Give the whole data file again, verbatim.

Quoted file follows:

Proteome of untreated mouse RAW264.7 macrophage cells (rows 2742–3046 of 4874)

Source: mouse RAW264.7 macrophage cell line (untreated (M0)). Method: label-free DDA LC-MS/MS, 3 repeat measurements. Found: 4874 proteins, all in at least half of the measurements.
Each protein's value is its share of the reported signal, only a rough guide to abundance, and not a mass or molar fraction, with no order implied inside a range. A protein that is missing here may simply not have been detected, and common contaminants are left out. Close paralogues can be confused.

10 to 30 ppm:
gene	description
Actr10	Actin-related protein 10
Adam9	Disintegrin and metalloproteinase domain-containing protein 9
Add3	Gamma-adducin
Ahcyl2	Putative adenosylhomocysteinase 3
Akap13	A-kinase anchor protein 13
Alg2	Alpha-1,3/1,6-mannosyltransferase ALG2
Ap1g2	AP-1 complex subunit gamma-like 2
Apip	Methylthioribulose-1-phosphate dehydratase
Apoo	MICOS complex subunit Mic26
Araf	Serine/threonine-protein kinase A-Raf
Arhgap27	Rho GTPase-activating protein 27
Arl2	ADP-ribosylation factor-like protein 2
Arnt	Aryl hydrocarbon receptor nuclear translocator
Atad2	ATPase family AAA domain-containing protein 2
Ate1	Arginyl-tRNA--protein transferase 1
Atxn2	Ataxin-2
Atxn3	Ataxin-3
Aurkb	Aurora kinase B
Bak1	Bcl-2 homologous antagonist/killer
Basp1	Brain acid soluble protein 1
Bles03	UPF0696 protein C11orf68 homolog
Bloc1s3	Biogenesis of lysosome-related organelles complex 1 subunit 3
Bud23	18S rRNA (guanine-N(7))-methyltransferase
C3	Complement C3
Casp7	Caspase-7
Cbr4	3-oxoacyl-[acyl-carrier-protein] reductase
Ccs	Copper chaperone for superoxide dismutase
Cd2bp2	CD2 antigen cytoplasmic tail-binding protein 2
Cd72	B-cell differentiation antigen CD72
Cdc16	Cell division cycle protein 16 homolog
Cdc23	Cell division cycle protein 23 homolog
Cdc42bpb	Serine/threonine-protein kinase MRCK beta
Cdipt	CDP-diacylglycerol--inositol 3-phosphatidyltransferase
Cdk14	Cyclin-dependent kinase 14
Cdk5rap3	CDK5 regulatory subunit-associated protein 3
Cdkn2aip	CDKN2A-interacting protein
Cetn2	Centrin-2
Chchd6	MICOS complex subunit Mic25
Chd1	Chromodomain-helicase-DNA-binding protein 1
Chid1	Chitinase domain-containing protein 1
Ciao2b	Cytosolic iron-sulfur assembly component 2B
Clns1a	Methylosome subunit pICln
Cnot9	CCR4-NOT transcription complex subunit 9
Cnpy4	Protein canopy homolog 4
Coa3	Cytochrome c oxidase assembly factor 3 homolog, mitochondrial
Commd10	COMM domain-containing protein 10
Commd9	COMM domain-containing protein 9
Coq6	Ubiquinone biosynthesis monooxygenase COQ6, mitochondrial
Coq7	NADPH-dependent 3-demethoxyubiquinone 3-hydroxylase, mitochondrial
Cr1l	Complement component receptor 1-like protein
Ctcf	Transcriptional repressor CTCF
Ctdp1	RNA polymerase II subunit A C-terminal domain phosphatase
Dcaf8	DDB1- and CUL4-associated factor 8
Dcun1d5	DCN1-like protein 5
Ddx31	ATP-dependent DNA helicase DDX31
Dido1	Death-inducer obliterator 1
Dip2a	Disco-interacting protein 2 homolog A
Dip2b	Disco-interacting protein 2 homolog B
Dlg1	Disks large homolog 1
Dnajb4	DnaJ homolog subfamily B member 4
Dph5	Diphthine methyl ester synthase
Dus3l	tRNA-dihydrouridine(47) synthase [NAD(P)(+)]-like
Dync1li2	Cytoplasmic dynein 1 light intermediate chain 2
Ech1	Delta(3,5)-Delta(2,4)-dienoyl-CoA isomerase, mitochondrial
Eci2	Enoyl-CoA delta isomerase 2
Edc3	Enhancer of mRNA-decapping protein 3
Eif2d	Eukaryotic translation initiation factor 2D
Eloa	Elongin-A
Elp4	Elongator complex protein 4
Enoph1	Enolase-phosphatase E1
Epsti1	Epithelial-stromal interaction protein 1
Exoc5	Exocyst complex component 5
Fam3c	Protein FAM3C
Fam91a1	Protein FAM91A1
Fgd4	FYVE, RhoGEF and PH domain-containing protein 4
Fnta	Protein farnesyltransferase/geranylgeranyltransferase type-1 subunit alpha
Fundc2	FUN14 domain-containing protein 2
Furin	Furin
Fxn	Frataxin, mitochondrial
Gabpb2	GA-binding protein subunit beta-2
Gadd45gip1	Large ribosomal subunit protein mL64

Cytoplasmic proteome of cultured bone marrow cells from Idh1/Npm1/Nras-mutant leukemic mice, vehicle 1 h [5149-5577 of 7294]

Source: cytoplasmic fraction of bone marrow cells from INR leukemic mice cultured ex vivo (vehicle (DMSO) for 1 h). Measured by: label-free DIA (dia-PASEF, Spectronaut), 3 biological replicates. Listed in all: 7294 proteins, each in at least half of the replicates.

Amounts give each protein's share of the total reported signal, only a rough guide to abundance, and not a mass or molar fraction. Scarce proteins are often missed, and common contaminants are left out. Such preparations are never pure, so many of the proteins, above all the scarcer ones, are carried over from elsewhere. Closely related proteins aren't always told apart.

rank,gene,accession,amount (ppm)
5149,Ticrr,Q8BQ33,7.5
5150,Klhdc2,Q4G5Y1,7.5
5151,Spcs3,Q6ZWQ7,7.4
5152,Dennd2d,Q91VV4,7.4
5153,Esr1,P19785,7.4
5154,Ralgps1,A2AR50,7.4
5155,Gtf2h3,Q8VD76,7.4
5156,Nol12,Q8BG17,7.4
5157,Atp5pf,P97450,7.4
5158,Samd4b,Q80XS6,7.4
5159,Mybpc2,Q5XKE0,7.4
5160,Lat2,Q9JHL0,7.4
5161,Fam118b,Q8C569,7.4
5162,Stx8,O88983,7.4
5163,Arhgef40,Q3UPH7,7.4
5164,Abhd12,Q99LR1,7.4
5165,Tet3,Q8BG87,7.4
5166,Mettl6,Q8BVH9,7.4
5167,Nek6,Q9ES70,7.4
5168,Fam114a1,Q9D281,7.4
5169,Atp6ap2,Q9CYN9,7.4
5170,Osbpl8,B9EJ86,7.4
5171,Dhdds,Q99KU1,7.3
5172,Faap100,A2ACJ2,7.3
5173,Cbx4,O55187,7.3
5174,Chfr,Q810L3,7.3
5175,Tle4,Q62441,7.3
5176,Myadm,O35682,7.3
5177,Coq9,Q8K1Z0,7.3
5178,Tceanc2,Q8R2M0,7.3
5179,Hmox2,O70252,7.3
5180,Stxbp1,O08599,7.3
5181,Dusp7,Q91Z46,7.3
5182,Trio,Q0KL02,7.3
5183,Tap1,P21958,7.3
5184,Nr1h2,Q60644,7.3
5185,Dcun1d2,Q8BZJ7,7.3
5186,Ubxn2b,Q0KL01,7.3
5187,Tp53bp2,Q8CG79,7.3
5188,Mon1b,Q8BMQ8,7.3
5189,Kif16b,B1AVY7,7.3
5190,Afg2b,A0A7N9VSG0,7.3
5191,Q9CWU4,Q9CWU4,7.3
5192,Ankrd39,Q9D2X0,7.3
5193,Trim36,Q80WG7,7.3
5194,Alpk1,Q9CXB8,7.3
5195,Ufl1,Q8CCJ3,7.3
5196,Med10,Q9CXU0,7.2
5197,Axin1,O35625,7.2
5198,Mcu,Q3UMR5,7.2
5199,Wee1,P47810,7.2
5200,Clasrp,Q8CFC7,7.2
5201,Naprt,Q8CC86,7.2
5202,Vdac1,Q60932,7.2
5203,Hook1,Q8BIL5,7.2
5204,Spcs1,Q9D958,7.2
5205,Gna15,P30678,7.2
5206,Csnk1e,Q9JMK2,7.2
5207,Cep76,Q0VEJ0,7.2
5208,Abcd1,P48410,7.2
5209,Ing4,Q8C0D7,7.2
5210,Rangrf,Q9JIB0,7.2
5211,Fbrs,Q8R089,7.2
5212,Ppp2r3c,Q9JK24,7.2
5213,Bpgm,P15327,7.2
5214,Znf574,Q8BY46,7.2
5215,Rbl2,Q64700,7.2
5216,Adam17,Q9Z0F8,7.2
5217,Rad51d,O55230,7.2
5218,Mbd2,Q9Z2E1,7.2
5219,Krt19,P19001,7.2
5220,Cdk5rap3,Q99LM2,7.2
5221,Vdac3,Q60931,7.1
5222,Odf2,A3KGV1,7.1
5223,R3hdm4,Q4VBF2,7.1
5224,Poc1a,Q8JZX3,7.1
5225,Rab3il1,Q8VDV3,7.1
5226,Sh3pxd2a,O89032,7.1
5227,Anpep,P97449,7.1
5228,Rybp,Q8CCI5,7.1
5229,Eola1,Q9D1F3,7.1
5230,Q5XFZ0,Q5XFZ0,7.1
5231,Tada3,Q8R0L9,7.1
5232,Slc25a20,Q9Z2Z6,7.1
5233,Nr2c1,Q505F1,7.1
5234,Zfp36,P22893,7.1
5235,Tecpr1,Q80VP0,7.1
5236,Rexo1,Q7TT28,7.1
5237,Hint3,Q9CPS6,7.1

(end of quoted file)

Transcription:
Proteome of untreated mouse RAW264.7 macrophage cells (rows 2742–3046 of 4874)

Source: mouse RAW264.7 macrophage cell line (untreated (M0)). Method: label-free DDA LC-MS/MS, 3 repeat measurements. Found: 4874 proteins, all in at least half of the measurements.
Each protein's value is its share of the reported signal, only a rough guide to abundance, and not a mass or molar fraction, with no order implied inside a range. A protein that is missing here may simply not have been detected, and common contaminants are left out. Close paralogues can be confused.

10 to 30 ppm:
gene	description
Actr10	Actin-related protein 10
Adam9	Disintegrin and metalloproteinase domain-containing protein 9
Add3	Gamma-adducin
Ahcyl2	Putative adenosylhomocysteinase 3
Akap13	A-kinase anchor protein 13
Alg2	Alpha-1,3/1,6-mannosyltransferase ALG2
Ap1g2	AP-1 complex subunit gamma-like 2
Apip	Methylthioribulose-1-phosphate dehydratase
Apoo	MICOS complex subunit Mic26
Araf	Serine/threonine-protein kinase A-Raf
Arhgap27	Rho GTPase-activating protein 27
Arl2	ADP-ribosylation factor-like protein 2
Arnt	Aryl hydrocarbon receptor nuclear translocator
Atad2	ATPase family AAA domain-containing protein 2
Ate1	Arginyl-tRNA--protein transferase 1
Atxn2	Ataxin-2
Atxn3	Ataxin-3
Aurkb	Aurora kinase B
Bak1	Bcl-2 homologous antagonist/killer
Basp1	Brain acid soluble protein 1
Bles03	UPF0696 protein C11orf68 homolog
Bloc1s3	Biogenesis of lysosome-related organelles complex 1 subunit 3
Bud23	18S rRNA (guanine-N(7))-methyltransferase
C3	Complement C3
Casp7	Caspase-7
Cbr4	3-oxoacyl-[acyl-carrier-protein] reductase
Ccs	Copper chaperone for superoxide dismutase
Cd2bp2	CD2 antigen cytoplasmic tail-binding protein 2
Cd72	B-cell differentiation antigen CD72
Cdc16	Cell division cycle protein 16 homolog
Cdc23	Cell division cycle protein 23 homolog
Cdc42bpb	Serine/threonine-protein kinase MRCK beta
Cdipt	CDP-diacylglycerol--inositol 3-phosphatidyltransferase
Cdk14	Cyclin-dependent kinase 14
Cdk5rap3	CDK5 regulatory subunit-associated protein 3
Cdkn2aip	CDKN2A-interacting protein
Cetn2	Centrin-2
Chchd6	MICOS complex subunit Mic25
Chd1	Chromodomain-helicase-DNA-binding protein 1
Chid1	Chitinase domain-containing protein 1
Ciao2b	Cytosolic iron-sulfur assembly component 2B
Clns1a	Methylosome subunit pICln
Cnot9	CCR4-NOT transcription complex subunit 9
Cnpy4	Protein canopy homolog 4
Coa3	Cytochrome c oxidase assembly factor 3 homolog, mitochondrial
Commd10	COMM domain-containing protein 10
Commd9	COMM domain-containing protein 9
Coq6	Ubiquinone biosynthesis monooxygenase COQ6, mitochondrial
Coq7	NADPH-dependent 3-demethoxyubiquinone 3-hydroxylase, mitochondrial
Cr1l	Complement component receptor 1-like protein
Ctcf	Transcriptional repressor CTCF
Ctdp1	RNA polymerase II subunit A C-terminal domain phosphatase
Dcaf8	DDB1- and CUL4-associated factor 8
Dcun1d5	DCN1-like protein 5
Ddx31	ATP-dependent DNA helicase DDX31
Dido1	Death-inducer obliterator 1
Dip2a	Disco-interacting protein 2 homolog A
Dip2b	Disco-interacting protein 2 homolog B
Dlg1	Disks large homolog 1
Dnajb4	DnaJ homolog subfamily B member 4
Dph5	Diphthine methyl ester synthase
Dus3l	tRNA-dihydrouridine(47) synthase [NAD(P)(+)]-like
Dync1li2	Cytoplasmic dynein 1 light intermediate chain 2
Ech1	Delta(3,5)-Delta(2,4)-dienoyl-CoA isomerase, mitochondrial
Eci2	Enoyl-CoA delta isomerase 2
Edc3	Enhancer of mRNA-decapping protein 3
Eif2d	Eukaryotic translation initiation factor 2D
Eloa	Elongin-A
Elp4	Elongator complex protein 4
Enoph1	Enolase-phosphatase E1
Epsti1	Epithelial-stromal interaction protein 1
Exoc5	Exocyst complex component 5
Fam3c	Protein FAM3C
Fam91a1	Protein FAM91A1
Fgd4	FYVE, RhoGEF and PH domain-containing protein 4
Fnta	Protein farnesyltransferase/geranylgeranyltransferase type-1 subunit alpha
Fundc2	FUN14 domain-containing protein 2
Furin	Furin
Fxn	Frataxin, mitochondrial
Gabpb2	GA-binding protein subunit beta-2
Gadd45gip1	Large ribosomal subunit protein mL64

Cytoplasmic proteome of cultured bone marrow cells from Idh1/Npm1/Nras-mutant leukemic mice, vehicle 1 h [5149-5577 of 7294]

Source: cytoplasmic fraction of bone marrow cells from INR leukemic mice cultured ex vivo (vehicle (DMSO) for 1 h). Measured by: label-free DIA (dia-PASEF, Spectronaut), 3 biological replicates. Listed in all: 7294 proteins, each in at least half of the replicates.

Amounts give each protein's share of the total reported signal, only a rough guide to abundance, and not a mass or molar fraction. Scarce proteins are often missed, and common contaminants are left out. Such preparations are never pure, so many of the proteins, above all the scarcer ones, are carried over from elsewhere. Closely related proteins aren't always told apart.

rank,gene,accession,amount (ppm)
5149,Ticrr,Q8BQ33,7.5
5150,Klhdc2,Q4G5Y1,7.5
5151,Spcs3,Q6ZWQ7,7.4
5152,Dennd2d,Q91VV4,7.4
5153,Esr1,P19785,7.4
5154,Ralgps1,A2AR50,7.4
5155,Gtf2h3,Q8VD76,7.4
5156,Nol12,Q8BG17,7.4
5157,Atp5pf,P97450,7.4
5158,Samd4b,Q80XS6,7.4
5159,Mybpc2,Q5XKE0,7.4
5160,Lat2,Q9JHL0,7.4
5161,Fam118b,Q8C569,7.4
5162,Stx8,O88983,7.4
5163,Arhgef40,Q3UPH7,7.4
5164,Abhd12,Q99LR1,7.4
5165,Tet3,Q8BG87,7.4
5166,Mettl6,Q8BVH9,7.4
5167,Nek6,Q9ES70,7.4
5168,Fam114a1,Q9D281,7.4
5169,Atp6ap2,Q9CYN9,7.4
5170,Osbpl8,B9EJ86,7.4
5171,Dhdds,Q99KU1,7.3
5172,Faap100,A2ACJ2,7.3
5173,Cbx4,O55187,7.3
5174,Chfr,Q810L3,7.3
5175,Tle4,Q62441,7.3
5176,Myadm,O35682,7.3
5177,Coq9,Q8K1Z0,7.3
5178,Tceanc2,Q8R2M0,7.3
5179,Hmox2,O70252,7.3
5180,Stxbp1,O08599,7.3
5181,Dusp7,Q91Z46,7.3
5182,Trio,Q0KL02,7.3
5183,Tap1,P21958,7.3
5184,Nr1h2,Q60644,7.3
5185,Dcun1d2,Q8BZJ7,7.3
5186,Ubxn2b,Q0KL01,7.3
5187,Tp53bp2,Q8CG79,7.3
5188,Mon1b,Q8BMQ8,7.3
5189,Kif16b,B1AVY7,7.3
5190,Afg2b,A0A7N9VSG0,7.3
5191,Q9CWU4,Q9CWU4,7.3
5192,Ankrd39,Q9D2X0,7.3
5193,Trim36,Q80WG7,7.3
5194,Alpk1,Q9CXB8,7.3
5195,Ufl1,Q8CCJ3,7.3
5196,Med10,Q9CXU0,7.2
5197,Axin1,O35625,7.2
5198,Mcu,Q3UMR5,7.2
5199,Wee1,P47810,7.2
5200,Clasrp,Q8CFC7,7.2
5201,Naprt,Q8CC86,7.2
5202,Vdac1,Q60932,7.2
5203,Hook1,Q8BIL5,7.2
5204,Spcs1,Q9D958,7.2
5205,Gna15,P30678,7.2
5206,Csnk1e,Q9JMK2,7.2
5207,Cep76,Q0VEJ0,7.2
5208,Abcd1,P48410,7.2
5209,Ing4,Q8C0D7,7.2
5210,Rangrf,Q9JIB0,7.2
5211,Fbrs,Q8R089,7.2
5212,Ppp2r3c,Q9JK24,7.2
5213,Bpgm,P15327,7.2
5214,Znf574,Q8BY46,7.2
5215,Rbl2,Q64700,7.2
5216,Adam17,Q9Z0F8,7.2
5217,Rad51d,O55230,7.2
5218,Mbd2,Q9Z2E1,7.2
5219,Krt19,P19001,7.2
5220,Cdk5rap3,Q99LM2,7.2
5221,Vdac3,Q60931,7.1
5222,Odf2,A3KGV1,7.1
5223,R3hdm4,Q4VBF2,7.1
5224,Poc1a,Q8JZX3,7.1
5225,Rab3il1,Q8VDV3,7.1
5226,Sh3pxd2a,O89032,7.1
5227,Anpep,P97449,7.1
5228,Rybp,Q8CCI5,7.1
5229,Eola1,Q9D1F3,7.1
5230,Q5XFZ0,Q5XFZ0,7.1
5231,Tada3,Q8R0L9,7.1
5232,Slc25a20,Q9Z2Z6,7.1
5233,Nr2c1,Q505F1,7.1
5234,Zfp36,P22893,7.1
5235,Tecpr1,Q80VP0,7.1
5236,Rexo1,Q7TT28,7.1
5237,Hint3,Q9CPS6,7.1